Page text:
The College received four more blocks in 1970 and a College Building in 1971. More blocks were added to the College over the years; blocks 10–12 in the early 1980s and blocks 14 – 16 in the early 1990s.

Fylde had a reputation as the socialist college. Its original second and third year students were inspired by the events of May 1968 to seize the opportunity to make a socialist commune. In 1969 The Queen came to open The County College. As she passed through Alexandra Square, the first Chairman of the College Assembly, Bill Corr, invested a Malayan toad Archduke of Lancaster. Over-eager press coverage saw this as a scandal.[3] Further, its College building was never formally ‘opened’ in 1971, as planned, as the Minister for Higher Education was advised not to attend the opening as Fylde students had threatened to demonstrate about the level of grants on that day.[1]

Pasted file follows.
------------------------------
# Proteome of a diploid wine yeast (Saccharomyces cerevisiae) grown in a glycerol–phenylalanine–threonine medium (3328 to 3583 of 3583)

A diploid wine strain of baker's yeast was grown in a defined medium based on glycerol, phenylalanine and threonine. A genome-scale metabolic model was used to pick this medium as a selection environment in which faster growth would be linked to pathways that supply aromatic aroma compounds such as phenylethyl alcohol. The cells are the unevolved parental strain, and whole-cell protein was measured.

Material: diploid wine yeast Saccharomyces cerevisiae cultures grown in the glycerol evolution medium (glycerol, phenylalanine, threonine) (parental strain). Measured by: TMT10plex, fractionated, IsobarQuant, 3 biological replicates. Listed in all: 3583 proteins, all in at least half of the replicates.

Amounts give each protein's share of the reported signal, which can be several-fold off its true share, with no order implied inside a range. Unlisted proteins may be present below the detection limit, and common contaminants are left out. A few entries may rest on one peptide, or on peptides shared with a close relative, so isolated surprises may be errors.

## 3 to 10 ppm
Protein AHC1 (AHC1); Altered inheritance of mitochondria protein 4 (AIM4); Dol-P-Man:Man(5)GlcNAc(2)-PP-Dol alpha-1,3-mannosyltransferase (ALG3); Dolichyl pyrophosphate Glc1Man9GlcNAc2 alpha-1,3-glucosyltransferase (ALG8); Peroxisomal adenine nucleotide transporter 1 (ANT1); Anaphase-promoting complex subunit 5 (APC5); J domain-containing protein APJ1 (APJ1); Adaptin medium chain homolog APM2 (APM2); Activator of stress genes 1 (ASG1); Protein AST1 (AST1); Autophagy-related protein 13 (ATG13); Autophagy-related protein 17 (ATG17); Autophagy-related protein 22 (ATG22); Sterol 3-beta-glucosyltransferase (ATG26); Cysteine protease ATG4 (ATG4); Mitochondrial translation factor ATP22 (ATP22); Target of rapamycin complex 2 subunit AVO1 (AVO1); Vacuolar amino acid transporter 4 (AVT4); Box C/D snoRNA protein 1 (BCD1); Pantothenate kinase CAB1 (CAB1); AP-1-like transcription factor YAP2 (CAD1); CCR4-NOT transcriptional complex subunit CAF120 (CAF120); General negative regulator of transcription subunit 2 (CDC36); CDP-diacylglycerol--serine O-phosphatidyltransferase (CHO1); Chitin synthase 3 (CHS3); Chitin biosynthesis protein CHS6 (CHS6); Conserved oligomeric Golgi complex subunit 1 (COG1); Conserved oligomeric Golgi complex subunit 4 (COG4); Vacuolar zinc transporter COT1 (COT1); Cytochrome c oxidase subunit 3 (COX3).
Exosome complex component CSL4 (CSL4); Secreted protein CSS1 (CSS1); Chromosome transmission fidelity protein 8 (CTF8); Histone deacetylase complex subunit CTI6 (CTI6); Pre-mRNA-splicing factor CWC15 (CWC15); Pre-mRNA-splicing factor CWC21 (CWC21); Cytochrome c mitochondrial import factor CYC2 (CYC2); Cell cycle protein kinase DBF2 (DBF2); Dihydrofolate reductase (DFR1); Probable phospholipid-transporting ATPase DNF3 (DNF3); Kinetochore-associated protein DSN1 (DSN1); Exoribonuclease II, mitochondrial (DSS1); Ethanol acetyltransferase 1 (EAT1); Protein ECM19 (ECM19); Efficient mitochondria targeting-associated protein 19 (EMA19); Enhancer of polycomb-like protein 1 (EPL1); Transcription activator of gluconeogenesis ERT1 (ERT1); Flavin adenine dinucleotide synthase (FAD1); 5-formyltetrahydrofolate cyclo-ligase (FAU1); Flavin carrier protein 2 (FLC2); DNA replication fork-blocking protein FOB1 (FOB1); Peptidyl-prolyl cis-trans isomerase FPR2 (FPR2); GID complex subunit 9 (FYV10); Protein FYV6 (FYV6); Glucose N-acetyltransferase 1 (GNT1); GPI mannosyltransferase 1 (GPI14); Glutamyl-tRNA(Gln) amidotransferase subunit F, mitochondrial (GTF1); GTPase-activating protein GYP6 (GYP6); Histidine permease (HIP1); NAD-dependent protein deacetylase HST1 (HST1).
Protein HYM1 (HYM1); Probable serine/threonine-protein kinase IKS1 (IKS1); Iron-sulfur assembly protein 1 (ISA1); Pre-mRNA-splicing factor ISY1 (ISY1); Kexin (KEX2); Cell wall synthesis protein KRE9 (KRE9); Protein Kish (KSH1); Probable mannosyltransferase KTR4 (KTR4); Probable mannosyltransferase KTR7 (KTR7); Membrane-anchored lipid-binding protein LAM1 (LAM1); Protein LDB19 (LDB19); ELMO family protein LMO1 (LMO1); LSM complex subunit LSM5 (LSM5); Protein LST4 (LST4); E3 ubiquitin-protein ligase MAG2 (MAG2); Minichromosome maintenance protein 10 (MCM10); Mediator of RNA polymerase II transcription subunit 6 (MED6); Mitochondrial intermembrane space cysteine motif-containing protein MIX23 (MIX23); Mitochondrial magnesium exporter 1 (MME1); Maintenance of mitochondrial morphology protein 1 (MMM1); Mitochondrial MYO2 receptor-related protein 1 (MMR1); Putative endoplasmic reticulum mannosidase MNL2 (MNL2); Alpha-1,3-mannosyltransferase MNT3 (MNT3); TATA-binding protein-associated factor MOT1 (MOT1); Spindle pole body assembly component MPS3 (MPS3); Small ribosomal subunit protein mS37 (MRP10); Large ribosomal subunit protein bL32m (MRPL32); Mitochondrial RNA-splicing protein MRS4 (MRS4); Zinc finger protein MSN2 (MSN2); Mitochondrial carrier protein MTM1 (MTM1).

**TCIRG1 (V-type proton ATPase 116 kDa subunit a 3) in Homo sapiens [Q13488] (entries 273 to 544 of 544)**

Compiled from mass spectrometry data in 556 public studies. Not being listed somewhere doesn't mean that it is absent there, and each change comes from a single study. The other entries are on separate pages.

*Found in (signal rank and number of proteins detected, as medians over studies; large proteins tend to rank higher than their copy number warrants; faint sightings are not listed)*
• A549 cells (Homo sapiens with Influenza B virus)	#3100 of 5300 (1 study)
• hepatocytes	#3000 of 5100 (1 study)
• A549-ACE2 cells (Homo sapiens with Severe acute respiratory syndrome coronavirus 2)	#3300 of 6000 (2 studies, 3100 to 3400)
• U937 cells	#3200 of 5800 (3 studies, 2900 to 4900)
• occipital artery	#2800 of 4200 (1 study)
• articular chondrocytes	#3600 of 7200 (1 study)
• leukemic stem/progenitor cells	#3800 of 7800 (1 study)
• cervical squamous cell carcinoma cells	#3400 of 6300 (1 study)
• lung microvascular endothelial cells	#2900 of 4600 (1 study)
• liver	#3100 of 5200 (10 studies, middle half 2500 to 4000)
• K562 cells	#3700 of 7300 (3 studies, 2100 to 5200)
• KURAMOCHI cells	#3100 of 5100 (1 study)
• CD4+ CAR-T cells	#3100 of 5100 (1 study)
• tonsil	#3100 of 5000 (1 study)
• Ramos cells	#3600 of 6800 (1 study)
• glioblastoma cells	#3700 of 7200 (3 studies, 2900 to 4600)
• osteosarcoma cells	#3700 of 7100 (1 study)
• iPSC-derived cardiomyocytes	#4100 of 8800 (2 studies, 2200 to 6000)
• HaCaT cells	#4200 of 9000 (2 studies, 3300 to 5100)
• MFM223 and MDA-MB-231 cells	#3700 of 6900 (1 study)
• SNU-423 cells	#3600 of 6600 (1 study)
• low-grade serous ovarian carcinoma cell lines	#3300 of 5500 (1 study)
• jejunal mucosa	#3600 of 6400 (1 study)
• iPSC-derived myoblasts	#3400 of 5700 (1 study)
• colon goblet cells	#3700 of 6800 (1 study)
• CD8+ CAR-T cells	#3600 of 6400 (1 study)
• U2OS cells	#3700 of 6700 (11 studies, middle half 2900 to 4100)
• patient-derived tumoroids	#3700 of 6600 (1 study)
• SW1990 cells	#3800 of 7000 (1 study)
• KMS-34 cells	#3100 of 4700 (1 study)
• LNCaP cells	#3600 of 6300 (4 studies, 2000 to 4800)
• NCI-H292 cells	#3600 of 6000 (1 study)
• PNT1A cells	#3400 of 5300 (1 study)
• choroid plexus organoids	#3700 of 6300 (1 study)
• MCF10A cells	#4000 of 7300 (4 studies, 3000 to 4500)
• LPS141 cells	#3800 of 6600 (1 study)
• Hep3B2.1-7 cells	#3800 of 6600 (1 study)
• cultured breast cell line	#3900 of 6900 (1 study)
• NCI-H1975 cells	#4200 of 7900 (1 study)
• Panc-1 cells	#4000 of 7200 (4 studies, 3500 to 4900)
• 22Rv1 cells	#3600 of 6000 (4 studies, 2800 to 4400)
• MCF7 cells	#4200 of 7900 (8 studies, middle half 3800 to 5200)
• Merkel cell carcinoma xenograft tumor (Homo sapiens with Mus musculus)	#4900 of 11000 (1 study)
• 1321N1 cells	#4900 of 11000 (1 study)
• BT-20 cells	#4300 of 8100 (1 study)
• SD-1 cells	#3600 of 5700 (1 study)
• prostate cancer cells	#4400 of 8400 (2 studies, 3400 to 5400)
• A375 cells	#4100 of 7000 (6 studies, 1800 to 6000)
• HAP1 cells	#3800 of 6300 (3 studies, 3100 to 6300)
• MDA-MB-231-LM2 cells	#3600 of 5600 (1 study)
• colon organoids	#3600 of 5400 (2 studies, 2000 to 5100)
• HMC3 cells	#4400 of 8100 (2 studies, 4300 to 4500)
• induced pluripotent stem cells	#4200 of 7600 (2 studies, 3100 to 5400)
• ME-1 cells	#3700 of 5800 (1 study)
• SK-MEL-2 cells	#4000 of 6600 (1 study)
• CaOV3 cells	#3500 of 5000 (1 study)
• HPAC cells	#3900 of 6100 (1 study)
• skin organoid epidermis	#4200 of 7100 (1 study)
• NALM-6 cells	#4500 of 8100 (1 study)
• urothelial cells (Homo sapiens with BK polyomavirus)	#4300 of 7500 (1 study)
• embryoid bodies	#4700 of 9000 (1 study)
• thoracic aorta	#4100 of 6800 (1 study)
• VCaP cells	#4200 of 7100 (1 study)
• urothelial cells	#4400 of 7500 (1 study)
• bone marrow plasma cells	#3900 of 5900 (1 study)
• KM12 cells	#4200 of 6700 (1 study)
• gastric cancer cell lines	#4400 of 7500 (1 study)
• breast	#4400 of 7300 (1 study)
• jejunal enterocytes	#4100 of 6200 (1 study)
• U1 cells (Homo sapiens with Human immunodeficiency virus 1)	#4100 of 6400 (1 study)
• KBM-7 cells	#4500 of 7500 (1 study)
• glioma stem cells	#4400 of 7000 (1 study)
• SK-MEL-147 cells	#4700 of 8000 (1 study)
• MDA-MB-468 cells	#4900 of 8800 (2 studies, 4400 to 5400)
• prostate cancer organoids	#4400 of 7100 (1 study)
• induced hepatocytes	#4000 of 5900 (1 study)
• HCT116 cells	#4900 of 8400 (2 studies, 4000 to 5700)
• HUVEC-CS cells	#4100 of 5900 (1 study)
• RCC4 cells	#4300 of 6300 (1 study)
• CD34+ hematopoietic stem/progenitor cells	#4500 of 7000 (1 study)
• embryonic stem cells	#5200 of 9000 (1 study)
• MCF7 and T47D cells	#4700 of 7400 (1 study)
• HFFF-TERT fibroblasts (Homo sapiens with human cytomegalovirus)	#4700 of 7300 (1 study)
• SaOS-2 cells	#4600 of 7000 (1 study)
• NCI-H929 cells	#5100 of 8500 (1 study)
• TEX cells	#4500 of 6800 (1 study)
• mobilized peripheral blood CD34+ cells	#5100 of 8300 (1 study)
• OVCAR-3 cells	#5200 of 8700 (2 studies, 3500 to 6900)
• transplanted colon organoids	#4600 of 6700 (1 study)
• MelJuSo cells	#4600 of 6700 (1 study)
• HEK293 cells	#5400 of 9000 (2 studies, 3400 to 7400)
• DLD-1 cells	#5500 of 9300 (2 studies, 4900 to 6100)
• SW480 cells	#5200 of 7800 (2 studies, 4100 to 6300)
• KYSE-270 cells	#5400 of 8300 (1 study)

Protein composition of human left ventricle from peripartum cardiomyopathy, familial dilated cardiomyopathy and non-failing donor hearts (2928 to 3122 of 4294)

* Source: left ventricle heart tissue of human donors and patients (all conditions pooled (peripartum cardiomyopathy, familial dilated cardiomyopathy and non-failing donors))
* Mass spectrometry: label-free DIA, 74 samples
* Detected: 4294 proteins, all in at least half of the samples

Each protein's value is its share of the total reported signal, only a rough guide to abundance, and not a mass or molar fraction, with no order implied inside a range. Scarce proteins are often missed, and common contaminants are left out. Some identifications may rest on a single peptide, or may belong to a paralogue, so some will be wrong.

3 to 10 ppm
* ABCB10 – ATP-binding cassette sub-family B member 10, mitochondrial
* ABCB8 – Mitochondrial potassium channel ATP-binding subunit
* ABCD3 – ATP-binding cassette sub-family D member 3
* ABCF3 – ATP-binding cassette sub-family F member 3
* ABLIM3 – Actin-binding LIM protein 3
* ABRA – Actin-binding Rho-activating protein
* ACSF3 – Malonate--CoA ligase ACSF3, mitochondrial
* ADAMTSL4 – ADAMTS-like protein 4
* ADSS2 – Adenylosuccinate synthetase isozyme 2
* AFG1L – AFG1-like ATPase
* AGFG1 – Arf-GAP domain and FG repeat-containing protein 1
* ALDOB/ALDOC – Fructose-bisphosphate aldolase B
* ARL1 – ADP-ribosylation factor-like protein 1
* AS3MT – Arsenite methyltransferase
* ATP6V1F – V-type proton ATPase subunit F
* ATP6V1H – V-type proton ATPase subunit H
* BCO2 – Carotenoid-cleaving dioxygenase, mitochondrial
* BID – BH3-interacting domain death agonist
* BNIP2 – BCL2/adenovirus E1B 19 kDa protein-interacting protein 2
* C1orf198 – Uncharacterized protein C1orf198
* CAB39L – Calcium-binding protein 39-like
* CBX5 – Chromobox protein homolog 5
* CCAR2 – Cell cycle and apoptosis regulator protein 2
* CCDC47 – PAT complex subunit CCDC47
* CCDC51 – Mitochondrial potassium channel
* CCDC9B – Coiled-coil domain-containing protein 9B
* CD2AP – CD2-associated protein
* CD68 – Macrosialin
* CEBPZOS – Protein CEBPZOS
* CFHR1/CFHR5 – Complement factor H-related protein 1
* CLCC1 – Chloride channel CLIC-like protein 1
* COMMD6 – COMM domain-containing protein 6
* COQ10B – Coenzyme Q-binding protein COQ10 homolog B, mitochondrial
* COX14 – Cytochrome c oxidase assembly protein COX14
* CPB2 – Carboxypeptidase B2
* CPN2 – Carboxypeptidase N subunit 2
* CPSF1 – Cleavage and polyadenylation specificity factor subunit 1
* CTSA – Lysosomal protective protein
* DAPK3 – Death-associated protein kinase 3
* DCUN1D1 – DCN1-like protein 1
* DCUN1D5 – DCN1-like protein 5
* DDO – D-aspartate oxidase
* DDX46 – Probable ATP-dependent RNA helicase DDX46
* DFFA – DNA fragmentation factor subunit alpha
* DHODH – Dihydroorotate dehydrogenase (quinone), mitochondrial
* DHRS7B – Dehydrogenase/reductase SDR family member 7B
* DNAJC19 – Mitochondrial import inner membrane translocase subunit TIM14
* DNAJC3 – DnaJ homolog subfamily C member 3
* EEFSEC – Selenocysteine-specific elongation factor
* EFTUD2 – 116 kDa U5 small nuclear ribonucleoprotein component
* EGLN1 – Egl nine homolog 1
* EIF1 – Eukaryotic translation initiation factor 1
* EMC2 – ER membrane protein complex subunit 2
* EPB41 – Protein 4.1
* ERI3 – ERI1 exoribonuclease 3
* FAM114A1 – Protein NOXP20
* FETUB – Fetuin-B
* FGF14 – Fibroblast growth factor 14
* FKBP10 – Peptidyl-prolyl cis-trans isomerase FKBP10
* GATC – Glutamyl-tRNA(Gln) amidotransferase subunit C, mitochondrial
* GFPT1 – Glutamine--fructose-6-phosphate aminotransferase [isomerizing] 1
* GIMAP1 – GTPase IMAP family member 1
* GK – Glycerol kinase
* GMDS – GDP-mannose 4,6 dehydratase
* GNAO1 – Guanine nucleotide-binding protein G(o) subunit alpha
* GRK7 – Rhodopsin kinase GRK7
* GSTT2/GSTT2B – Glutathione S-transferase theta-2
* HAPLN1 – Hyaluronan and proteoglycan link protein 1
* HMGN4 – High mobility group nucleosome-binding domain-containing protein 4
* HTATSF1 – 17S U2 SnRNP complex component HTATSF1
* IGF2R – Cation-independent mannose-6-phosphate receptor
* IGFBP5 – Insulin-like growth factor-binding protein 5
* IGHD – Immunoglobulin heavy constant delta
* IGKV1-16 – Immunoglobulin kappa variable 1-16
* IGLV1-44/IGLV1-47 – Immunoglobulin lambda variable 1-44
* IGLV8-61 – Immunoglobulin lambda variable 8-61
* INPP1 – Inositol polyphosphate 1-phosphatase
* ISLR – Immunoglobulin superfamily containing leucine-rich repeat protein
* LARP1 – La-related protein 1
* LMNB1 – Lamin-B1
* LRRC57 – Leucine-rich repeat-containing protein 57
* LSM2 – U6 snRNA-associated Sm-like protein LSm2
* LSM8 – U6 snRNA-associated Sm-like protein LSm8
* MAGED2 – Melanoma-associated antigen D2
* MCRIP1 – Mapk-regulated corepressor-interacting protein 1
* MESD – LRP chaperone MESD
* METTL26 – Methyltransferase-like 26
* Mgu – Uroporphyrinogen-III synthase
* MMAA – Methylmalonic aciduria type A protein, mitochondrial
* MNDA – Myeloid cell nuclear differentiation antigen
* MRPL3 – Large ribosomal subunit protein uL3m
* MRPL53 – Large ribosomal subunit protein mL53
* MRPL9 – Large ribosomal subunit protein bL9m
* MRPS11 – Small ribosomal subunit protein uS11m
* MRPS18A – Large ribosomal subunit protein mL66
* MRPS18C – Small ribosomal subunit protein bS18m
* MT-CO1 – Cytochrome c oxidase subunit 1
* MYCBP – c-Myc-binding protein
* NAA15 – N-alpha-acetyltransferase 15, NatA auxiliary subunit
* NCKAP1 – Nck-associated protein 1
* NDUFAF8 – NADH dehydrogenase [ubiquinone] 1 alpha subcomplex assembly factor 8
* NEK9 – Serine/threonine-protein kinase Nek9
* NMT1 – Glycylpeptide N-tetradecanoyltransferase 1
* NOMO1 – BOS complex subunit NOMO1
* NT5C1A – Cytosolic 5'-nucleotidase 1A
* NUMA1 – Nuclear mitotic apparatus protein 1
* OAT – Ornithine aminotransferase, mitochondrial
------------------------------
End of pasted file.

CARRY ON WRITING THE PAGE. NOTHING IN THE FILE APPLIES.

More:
Fylde has had a strong socialist influence on the politics of Lancaster University Students Union. 3 of the last 5 LUSU Presidents (Tim Roca, George Gardiner, Steven Smith) were formerly Presidents of Fylde JCR.[citation needed]

Facilities[edit]

Fylde College bar
  • Fylde College Bar — has a bar, coffee shop, games machines, pool tables, dartboard, a big screen TV projector, satellite TV, and daily newspapers.
  • Billiard Room — full size snooker table. Also known as the Clarke Memorial Snooker Room.
  • Off Campus Suite — comprising study room, kitchenette and relaxing area and lockers for students not resident on campus.
  • Group Study Room — will take 8–10 students for the purposes of group project and presentation preparation.
  • Senior Common Room
  • Junior Common Room – Contains a TV and a variety of seating for relaxing or casual study and group discussions.

Residences[edit]

In 2005 Fylde became the second college to be located on two separate sites, and offered en-suite residences in Alexandra Park, at the south west of the campus.